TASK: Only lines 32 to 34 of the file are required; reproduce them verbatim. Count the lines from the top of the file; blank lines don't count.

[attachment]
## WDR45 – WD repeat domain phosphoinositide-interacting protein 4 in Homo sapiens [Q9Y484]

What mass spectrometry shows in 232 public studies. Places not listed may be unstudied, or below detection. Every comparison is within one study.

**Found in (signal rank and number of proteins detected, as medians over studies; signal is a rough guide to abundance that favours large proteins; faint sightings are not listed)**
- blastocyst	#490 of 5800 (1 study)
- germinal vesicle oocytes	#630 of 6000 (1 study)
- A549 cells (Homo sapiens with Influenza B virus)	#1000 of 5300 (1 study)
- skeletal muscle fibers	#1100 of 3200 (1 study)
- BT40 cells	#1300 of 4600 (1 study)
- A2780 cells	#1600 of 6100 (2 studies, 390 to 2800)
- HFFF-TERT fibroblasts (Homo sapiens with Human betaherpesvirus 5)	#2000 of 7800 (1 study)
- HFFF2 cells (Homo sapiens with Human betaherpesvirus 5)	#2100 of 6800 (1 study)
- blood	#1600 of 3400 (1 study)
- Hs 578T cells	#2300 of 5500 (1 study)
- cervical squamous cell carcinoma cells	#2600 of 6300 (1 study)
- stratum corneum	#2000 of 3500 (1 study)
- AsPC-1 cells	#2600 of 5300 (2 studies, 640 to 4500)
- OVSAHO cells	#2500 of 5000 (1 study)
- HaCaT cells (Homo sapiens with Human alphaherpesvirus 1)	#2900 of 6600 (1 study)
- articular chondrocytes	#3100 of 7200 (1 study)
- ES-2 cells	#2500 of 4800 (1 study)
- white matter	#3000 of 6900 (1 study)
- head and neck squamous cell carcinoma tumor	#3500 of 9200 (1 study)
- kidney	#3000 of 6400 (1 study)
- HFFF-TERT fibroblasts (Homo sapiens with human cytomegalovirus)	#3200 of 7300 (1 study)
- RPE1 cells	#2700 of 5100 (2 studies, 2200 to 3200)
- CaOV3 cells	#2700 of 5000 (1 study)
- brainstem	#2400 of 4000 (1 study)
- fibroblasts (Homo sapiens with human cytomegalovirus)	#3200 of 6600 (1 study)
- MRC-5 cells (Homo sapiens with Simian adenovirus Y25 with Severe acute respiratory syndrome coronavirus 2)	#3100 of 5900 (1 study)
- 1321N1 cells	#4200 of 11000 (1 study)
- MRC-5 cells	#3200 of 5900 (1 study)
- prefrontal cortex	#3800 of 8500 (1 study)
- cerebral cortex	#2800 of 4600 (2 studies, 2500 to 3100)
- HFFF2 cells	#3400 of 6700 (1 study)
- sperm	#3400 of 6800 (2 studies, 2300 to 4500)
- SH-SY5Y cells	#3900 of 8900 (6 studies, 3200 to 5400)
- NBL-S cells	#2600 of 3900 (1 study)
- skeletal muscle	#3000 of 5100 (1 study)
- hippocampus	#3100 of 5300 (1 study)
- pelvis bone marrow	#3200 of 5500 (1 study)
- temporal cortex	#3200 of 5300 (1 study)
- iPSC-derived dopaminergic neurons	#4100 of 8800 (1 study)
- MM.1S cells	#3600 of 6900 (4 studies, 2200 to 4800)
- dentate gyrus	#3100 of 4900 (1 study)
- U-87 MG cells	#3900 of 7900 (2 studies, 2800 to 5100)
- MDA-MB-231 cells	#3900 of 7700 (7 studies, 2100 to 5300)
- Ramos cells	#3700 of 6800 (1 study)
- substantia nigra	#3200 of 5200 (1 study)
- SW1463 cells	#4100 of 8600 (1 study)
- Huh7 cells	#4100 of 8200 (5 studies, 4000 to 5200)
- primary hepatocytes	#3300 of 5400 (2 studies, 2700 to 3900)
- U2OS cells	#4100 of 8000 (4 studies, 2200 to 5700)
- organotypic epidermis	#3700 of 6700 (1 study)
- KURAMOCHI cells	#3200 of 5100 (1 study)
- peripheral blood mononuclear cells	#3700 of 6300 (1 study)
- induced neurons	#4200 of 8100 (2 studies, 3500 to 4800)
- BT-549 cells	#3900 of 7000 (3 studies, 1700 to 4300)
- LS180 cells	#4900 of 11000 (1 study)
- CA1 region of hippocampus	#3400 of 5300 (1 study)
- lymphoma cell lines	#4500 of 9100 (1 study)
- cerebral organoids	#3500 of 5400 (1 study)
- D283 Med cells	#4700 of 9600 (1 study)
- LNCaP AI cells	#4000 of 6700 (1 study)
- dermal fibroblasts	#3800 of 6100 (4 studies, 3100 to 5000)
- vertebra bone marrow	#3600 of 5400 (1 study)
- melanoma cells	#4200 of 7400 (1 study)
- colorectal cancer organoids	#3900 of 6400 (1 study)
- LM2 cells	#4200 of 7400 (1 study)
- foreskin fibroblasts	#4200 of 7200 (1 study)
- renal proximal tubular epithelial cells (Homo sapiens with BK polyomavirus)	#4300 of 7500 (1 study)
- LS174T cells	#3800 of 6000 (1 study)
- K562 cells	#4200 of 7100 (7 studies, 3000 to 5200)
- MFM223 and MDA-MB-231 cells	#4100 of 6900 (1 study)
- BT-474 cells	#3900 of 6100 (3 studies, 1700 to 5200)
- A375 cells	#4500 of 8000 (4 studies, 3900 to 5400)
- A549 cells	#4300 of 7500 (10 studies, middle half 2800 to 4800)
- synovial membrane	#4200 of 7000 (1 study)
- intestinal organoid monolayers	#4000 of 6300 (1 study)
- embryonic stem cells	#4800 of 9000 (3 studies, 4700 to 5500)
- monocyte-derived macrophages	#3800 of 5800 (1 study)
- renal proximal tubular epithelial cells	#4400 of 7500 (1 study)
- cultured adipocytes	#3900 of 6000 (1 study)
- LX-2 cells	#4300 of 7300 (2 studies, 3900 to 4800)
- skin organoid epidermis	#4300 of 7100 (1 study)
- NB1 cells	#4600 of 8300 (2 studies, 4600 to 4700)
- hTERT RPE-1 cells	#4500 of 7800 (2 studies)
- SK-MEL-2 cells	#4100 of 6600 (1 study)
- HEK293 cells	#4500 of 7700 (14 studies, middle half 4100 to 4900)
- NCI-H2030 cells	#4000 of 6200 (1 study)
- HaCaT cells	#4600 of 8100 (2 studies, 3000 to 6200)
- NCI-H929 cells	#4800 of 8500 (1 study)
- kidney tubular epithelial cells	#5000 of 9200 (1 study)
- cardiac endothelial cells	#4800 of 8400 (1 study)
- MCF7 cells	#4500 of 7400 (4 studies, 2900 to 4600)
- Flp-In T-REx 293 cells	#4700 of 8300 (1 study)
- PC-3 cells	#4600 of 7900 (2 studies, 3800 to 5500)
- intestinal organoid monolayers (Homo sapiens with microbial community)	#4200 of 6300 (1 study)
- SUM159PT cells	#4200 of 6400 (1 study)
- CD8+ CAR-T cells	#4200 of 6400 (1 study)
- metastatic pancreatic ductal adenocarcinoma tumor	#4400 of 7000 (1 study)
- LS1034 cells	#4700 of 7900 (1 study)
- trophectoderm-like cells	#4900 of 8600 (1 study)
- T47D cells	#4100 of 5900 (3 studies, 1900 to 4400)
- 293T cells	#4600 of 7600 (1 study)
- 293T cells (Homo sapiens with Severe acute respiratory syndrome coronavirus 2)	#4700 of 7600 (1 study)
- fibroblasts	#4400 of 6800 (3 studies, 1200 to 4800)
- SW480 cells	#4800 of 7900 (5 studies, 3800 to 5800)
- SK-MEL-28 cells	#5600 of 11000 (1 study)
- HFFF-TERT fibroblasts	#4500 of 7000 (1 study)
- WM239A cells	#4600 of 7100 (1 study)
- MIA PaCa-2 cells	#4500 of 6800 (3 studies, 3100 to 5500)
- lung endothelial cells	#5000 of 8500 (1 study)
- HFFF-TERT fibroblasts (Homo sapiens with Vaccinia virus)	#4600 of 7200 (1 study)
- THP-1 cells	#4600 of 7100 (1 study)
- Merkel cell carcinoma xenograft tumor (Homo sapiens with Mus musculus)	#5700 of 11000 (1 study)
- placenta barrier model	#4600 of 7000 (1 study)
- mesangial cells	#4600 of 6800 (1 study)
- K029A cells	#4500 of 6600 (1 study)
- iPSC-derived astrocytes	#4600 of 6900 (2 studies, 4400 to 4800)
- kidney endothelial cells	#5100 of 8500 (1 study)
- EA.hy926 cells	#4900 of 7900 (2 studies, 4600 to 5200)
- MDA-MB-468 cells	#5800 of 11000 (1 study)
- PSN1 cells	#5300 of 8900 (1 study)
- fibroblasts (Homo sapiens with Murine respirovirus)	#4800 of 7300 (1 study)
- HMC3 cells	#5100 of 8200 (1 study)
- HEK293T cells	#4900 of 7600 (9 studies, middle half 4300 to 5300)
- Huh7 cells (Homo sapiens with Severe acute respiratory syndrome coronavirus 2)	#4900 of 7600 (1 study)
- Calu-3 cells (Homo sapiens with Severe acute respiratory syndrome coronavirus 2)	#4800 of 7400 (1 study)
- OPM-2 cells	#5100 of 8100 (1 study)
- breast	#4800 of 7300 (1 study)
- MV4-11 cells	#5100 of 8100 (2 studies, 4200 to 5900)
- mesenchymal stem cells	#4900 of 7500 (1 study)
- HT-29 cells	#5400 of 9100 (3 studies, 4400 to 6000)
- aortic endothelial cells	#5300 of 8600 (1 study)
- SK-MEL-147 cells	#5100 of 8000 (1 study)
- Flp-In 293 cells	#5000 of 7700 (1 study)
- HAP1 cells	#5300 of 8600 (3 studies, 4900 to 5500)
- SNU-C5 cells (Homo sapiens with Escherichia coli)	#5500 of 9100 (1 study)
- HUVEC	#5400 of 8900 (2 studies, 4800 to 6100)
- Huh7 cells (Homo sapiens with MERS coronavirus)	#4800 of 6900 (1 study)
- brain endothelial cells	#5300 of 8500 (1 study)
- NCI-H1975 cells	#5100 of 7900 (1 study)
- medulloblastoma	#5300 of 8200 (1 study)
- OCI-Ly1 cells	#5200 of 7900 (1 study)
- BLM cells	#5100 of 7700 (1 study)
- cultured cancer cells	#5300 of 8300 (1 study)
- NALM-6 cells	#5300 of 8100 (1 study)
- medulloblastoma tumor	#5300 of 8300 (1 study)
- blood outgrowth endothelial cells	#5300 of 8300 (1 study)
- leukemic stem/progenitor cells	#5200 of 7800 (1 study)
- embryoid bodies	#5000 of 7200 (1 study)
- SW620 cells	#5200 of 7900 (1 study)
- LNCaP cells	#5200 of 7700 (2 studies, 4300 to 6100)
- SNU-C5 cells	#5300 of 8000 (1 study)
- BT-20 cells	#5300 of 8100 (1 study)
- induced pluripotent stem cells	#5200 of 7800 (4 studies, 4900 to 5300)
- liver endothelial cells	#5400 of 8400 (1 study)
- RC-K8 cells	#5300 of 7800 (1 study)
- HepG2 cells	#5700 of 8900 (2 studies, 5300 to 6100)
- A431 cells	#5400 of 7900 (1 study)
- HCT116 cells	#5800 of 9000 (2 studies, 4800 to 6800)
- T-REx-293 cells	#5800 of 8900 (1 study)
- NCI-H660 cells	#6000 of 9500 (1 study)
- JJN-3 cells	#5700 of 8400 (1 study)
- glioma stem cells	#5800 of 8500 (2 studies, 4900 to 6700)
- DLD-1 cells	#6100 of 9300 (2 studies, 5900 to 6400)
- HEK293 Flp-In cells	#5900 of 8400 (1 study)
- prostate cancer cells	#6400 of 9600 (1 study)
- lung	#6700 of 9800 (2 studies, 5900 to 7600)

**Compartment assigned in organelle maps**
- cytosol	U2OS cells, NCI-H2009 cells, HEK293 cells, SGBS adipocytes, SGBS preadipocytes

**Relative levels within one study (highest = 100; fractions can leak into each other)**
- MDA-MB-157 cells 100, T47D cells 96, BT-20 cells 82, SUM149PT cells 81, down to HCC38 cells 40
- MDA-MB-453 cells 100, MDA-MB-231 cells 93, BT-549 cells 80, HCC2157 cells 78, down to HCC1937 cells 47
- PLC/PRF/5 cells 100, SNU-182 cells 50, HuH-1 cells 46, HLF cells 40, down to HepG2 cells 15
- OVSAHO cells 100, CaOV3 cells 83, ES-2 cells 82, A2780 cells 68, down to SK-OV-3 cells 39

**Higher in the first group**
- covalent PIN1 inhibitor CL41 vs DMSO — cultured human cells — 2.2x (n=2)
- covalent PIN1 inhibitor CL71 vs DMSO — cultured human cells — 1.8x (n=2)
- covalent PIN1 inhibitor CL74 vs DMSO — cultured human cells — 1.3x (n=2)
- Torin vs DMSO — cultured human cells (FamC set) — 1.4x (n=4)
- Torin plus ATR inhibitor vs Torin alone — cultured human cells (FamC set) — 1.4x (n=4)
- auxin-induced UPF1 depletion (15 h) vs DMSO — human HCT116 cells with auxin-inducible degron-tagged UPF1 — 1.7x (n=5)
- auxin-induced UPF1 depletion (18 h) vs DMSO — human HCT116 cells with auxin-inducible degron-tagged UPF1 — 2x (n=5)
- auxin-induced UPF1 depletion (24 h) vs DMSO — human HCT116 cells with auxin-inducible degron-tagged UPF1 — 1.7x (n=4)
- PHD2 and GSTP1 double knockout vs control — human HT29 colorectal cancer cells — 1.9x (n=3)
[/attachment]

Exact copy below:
- prefrontal cortex	#3800 of 8500 (1 study)
- cerebral cortex	#2800 of 4600 (2 studies, 2500 to 3100)
- HFFF2 cells	#3400 of 6700 (1 study)